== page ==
Johnson & Johnson’s (J&J’s) Covid-19 vaccine sales are forecast to consistently decline between 2022 and 2027. The forecast on average decreased by 35% from Q3 2021 to Q4 2021, as shown in Figure 1, and the vaccine is now expected to generate $6.7B in sales between 2021 and 2027. Sales are forecast to decline between 2022 and 2023 and then will remain consistent until 2027, as shown in Figure 2. One of the reasons for this decline is likely an increase in competition from Pfizer’s Covid-19 vaccine Comirnaty (tozinameran) in lower-/middle-income countries.

Adverse events might also play a role in the decline in sales forecast for the J&J vaccine. The Pharmacovigilance Risk Assessment Committee (PRAC) from the European Medicines Agency (EMA) has found a possible link between J&J’s Covid-19 vaccine and rare cases of venous thromboembolism. In addition, the European Union has recommended including a warning for the rare side effect transverse myelitis on the packaging of the vaccine.

This adds to J&J’s problems as the company recently settled claims related to causing an opioid crisis in the US, and faced thousands of lawsuits related to its talcum powder being contaminated with asbestos, which causes cancers such as mesothelioma and ovarian cancer. The company has also recently decided to split its consumer health and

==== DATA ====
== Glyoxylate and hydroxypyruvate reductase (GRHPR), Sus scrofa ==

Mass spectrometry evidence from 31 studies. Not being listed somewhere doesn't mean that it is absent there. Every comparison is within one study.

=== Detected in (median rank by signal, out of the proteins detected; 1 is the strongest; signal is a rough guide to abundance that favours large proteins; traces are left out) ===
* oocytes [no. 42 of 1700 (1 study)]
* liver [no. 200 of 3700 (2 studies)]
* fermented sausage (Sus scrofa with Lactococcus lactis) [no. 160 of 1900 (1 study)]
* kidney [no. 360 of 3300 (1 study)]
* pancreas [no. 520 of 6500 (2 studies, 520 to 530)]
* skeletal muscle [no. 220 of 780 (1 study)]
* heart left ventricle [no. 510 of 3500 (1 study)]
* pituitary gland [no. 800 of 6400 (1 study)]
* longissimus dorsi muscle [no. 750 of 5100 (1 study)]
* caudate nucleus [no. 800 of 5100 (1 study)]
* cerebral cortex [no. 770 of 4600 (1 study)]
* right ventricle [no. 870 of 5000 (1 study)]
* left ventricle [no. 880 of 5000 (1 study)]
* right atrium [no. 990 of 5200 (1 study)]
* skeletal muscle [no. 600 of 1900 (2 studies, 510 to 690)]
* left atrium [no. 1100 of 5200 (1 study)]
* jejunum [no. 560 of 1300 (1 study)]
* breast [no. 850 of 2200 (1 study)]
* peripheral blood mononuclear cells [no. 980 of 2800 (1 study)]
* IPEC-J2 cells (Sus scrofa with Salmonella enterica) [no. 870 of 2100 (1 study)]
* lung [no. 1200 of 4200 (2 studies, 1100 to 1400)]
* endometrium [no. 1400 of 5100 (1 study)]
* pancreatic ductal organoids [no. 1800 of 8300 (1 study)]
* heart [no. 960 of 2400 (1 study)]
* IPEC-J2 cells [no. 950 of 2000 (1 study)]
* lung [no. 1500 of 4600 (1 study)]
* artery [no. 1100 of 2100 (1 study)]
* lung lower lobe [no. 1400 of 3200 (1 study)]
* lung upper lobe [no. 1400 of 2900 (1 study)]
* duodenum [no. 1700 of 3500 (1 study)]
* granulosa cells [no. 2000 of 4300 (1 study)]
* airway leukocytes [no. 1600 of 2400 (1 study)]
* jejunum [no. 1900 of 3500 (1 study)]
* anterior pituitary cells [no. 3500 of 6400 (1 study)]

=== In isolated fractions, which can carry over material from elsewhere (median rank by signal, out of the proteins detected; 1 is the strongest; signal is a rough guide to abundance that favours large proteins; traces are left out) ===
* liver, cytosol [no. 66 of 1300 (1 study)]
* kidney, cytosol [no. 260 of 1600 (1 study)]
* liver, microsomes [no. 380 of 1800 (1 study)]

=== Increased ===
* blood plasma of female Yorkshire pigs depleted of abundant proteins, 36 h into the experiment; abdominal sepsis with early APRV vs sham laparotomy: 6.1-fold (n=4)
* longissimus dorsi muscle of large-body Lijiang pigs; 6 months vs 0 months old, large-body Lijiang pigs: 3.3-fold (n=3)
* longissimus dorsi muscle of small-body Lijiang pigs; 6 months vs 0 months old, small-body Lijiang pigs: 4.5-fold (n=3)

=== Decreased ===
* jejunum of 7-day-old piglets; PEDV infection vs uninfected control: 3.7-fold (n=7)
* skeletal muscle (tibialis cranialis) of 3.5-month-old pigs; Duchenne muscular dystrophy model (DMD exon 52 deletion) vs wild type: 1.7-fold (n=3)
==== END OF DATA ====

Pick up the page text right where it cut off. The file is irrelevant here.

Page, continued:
pharmaceutical businesses to increase management focus on innovative therapies and vaccines.

In 2021, the sales of J&J’s Covid-19 vaccine are forecast to be higher in the US than in the rest of the world, as shown in Figure 2, mainly due to purchasing from the US government. Starting in 2022, sales in the rest of the world will become higher than in the US, likely due to the convenience of a single-dose vaccine for developing countries, which lack the logistics for multidose vaccines.

J&J is also currently evaluating the effectiveness of its vaccine against new variants, including Omicron. The company is also pursuing an Omicron-specific vaccine. It remains to be seen if J&J’s Covid-19 vaccine sales will continue to decline or will grow again with the new developments.